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Produced & Maintained by Idaho Mountain Express, Box 1013, Ketchum, ID 83340-1013 
208.726.8065 Voice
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Copyright © 2002 Express Publishing Inc.
All Rights reserved. Reproduction in whole or in part in any form or medium without express written permission of Express Publishing Inc. is prohibited. 


Mountain Jobs

Formula Sports

Idaho Conservation League



Gary Carr...The Carr Man!

Edmark GM Superstore : Nampa, Idaho

Premier Resorts Sun Valley

High Country Property Rentals

For the week of May 22 - 28, 2002


Primary Election Endorsements

Voters will cast ballots in primary races for local, state and federal offices next Tuesday, May 28.

It’s important not to forget the primary, which is the day after the Memorial Day holiday. Low voter turnouts traditionally have plagued the primary election. However, two races are on the line for keeps.

Two Democrats are vying for a seat on the Blaine County Commission, with no one from another party set to run in the fall. A seat on the Idaho Supreme Court is also up for grabs.

There’s a dearth of information on most candidates out there. In considering endorsements in the contested races for state and federal offices, the Express looked for competent and well-qualified candidates who could be strong campaigners and who represent their party’s priorities.


Republican Primary

Governor: Dirk Kempthorne—who else but the incumbent? He’s been writing the GOP play book for the last four years. Challengers reflect disgruntled factions within the GOP, whose tent is bulging at the seams and threatening to rip.

Lieutenant Governor: Jack Riggs—appointed by Kempthorne, the Couer d’Alene physician is in his first race for the part-time office. The field of six candidates is notable for its solid defense of this year’s budget cuts for education. Riggs strongest challenge is from veteran legislators, but he’s brought a quiet steadiness to this obscure office that is appealing.

Secretary of State: Ben Ysursa—deputy to Pete Cenarrusa, the man who’s owned the job for 30 years, is the clear choice in this race. Ysursa comes with Cenarrusa’s endorsement.

Attorney General: Lawrence Wasden—chief of staff for outgoing Attorney General Al Lance, Wasden is cut from the same cloth. He wants to continue the office’s push for consumer protection and control over water in the state.

Controller: Keith Johnson—another "deputy" candidate who worked for retiring controller J.D. Williams, seems better qualified for the job than two former legislators who oppose him.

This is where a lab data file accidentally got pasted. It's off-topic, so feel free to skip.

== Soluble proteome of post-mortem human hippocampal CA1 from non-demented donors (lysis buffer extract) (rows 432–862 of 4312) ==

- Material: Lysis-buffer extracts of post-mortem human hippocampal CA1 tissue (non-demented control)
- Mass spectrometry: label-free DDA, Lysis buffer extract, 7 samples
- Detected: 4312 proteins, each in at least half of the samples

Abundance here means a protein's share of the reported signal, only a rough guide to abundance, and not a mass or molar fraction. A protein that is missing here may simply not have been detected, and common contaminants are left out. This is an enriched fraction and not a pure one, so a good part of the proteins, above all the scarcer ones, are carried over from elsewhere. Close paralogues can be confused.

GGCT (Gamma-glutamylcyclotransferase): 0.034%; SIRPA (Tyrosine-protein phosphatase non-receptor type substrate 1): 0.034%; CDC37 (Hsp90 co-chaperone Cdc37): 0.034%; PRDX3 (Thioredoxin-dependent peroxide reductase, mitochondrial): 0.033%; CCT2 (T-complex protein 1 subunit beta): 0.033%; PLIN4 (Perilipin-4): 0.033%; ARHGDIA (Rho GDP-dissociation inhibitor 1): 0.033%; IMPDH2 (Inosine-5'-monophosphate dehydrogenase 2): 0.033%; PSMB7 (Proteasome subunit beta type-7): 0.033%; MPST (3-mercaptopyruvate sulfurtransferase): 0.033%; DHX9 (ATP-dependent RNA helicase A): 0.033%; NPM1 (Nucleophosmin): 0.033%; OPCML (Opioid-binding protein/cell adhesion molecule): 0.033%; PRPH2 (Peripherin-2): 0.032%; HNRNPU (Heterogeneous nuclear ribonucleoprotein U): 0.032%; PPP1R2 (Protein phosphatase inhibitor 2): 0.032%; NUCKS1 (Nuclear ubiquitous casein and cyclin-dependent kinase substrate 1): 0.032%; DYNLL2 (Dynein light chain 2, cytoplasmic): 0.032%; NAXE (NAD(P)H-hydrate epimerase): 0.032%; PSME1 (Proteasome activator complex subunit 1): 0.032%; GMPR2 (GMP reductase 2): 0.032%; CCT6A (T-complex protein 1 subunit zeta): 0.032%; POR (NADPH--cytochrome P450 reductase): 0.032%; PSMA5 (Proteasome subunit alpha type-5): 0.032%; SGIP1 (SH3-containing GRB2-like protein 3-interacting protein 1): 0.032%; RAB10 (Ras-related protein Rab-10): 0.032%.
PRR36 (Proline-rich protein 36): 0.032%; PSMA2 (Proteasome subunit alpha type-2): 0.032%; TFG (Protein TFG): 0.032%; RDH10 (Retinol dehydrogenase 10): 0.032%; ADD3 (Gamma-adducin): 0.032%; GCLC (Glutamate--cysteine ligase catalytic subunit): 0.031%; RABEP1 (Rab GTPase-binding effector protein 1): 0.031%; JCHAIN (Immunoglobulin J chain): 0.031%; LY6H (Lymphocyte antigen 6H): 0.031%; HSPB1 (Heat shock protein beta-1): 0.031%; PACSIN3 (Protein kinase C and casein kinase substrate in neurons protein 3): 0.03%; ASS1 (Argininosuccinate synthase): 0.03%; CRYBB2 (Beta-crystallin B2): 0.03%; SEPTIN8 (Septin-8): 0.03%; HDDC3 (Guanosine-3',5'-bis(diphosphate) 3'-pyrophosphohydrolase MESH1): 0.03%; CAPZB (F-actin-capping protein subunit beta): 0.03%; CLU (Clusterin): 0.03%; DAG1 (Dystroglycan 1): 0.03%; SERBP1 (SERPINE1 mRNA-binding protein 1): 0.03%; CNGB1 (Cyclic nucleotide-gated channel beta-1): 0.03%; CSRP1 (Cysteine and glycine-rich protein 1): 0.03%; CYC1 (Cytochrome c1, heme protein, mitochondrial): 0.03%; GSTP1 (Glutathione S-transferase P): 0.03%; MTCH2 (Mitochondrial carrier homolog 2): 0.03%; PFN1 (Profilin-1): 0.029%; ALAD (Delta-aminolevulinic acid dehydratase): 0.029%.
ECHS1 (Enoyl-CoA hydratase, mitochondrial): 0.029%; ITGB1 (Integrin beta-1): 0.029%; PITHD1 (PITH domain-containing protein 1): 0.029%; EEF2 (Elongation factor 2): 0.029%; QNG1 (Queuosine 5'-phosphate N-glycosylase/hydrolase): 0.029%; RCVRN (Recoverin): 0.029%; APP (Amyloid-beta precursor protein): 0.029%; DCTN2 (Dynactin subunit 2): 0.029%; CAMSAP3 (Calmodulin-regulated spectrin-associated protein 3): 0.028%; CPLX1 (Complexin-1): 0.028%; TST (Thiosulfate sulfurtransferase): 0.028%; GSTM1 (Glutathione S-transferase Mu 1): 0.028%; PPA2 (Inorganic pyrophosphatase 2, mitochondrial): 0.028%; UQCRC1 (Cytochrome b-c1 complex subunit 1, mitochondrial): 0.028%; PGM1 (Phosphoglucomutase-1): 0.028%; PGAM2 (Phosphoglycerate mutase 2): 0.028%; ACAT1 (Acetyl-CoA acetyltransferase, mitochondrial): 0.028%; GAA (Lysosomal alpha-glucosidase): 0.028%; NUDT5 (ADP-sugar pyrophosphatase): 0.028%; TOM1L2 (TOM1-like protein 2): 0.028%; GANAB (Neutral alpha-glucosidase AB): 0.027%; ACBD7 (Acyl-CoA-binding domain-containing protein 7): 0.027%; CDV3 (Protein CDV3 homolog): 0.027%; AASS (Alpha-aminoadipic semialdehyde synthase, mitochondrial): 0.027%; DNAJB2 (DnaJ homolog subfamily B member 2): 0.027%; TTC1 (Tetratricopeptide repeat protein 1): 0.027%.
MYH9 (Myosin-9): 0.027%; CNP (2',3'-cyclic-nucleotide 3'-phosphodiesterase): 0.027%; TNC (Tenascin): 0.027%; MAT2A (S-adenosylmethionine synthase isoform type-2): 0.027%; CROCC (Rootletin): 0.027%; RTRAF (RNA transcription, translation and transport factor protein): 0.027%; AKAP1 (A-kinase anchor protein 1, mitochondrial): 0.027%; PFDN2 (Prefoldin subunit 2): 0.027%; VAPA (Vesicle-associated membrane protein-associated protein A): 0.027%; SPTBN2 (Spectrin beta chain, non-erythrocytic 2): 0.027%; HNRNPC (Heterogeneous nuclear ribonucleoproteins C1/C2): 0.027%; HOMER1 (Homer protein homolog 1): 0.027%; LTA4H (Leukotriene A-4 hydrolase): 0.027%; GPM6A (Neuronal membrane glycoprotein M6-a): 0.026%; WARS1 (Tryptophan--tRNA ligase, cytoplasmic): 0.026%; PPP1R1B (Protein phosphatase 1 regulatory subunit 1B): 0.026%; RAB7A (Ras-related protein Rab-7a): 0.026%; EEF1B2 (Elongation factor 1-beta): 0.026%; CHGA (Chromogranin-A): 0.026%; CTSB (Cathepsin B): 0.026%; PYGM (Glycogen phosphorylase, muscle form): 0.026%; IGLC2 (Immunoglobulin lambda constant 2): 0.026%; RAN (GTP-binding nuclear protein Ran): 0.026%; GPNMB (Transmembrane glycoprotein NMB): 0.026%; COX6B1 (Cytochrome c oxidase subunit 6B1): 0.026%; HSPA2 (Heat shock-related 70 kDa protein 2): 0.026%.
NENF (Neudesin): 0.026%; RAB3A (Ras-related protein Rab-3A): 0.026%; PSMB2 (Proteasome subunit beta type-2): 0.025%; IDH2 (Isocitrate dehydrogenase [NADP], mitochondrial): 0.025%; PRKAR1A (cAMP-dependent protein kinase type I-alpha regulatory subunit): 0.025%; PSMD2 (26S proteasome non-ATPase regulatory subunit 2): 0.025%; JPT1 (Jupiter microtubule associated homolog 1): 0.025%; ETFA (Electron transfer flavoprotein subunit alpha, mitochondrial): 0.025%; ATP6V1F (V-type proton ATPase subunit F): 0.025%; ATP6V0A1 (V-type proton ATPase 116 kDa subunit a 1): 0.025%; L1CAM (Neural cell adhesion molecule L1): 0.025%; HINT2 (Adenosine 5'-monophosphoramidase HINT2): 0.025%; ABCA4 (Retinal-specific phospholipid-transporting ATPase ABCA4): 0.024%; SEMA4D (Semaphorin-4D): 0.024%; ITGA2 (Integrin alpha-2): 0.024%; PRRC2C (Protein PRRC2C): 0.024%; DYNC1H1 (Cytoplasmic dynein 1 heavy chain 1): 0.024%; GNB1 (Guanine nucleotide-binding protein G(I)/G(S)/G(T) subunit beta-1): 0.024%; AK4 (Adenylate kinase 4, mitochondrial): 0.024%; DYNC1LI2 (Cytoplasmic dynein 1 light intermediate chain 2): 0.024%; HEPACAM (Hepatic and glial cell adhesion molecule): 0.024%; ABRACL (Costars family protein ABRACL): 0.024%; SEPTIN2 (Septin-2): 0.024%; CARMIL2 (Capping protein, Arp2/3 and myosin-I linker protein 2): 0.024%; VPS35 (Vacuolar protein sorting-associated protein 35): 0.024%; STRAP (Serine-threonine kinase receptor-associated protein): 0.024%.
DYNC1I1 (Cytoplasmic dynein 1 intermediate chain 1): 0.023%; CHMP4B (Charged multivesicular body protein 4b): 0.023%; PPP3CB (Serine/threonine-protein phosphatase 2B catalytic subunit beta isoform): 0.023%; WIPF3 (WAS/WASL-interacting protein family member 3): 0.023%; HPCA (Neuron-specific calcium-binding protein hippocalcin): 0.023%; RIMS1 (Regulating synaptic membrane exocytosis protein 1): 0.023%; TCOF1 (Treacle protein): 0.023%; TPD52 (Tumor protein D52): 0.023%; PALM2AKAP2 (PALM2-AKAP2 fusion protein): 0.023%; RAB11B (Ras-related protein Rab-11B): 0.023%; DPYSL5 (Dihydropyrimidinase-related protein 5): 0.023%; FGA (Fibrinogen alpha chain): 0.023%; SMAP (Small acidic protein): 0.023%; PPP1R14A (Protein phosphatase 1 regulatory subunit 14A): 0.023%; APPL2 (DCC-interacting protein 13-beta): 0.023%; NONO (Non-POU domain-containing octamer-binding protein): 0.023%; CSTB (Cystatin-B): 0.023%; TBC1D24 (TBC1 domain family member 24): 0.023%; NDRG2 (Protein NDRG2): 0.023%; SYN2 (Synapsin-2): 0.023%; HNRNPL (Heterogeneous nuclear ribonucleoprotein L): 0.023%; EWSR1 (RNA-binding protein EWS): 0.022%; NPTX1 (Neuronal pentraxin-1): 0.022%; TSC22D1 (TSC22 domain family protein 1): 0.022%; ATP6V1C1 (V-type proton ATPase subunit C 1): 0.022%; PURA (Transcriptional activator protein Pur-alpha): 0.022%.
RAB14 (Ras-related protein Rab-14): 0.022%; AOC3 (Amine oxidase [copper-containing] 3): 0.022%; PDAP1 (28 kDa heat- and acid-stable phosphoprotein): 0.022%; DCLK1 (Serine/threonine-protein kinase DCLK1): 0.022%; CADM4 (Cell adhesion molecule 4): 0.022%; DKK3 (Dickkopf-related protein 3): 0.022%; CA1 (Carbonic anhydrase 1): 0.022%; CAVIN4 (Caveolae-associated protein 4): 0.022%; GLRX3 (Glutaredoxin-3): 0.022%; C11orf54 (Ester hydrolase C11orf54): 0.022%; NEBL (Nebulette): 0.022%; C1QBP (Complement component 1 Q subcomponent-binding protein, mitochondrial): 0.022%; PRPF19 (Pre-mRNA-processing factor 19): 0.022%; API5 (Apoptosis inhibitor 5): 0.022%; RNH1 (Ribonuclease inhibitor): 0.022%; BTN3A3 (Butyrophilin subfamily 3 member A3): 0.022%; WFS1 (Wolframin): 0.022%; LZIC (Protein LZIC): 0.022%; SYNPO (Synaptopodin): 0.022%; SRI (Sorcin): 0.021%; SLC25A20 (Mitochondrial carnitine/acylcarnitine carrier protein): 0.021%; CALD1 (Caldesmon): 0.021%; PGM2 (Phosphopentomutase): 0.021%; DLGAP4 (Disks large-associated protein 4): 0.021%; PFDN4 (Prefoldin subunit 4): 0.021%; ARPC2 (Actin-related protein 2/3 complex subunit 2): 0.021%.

Supreme Court Justice: Linda Copple Trout—no reason to retire Idaho’s first female justice who was elected in 1992. She’s dedicated herself to improving the legal system in Idaho and her list of accomplishments is enormous. She has brought to the bench what a good judge should bring—deep knowledge of the law, care and concern about the impact of decisions, and an even hand.


Democratic Primary:

U.S. Senate: Alan Blinken—this Wood River resident and former ambassador to Belgium has not only undertaken a challenge to incumbent Sen. Larry Craig, his campaign is trying to revitalize Democrats and give Idaho the chance to return to a two-party state. That’s a chance beleaguered Dems won’t want to pass up.

Governor: Jerry Brady—this man has no peer in this race. Bright and articulate, with a scholar’s reserve, he’s the clear choice to carry the Democrats’ banner into the general election. His campaign was visible from the start and he’ll be a contender in November.

Lieutenant Governor: Karl Shurtliff—a civil, administrative and criminal attorney who brings experience on the Idaho State Board of Education to the race. He’s focused on re-examining the state of education funding and finding out why Idaho has one of the highest percentages of prison inmates in the nation.

Blaine County Commissioner: Dennis Wright—this incumbent says he is running for the last time. He has two primary differences with challenger Jim Super. Super favors hiring a county administrator for day-to-day responsibilities, which would free commissioners to set policy. We agree. Wright does not, and says he can’t figure out what an administrator would do. Wright views his job as a defender of the public interest, while Super views it as an opportunity to shape public policy. Both say the county needs strong planning and zoning, protection for open space and agriculture, a valley-wide transportation system and affordable housing. The kicker? Even though he served on the Emmett City Council, Super has not been involved in government in Blaine County. Thus, the nod to Wright. On the other hand, it’s unlikely Super would emulate Wright, who posted a list of names by his desk in his public office for most of his term. The names were of people who supported his opponent in the last election.


The Idaho Mountain Express is distributed free to residents and guests throughout the Sun Valley, Idaho resort area community. Subscribers to the Idaho Mountain Express will read these stories and others in this week's issue.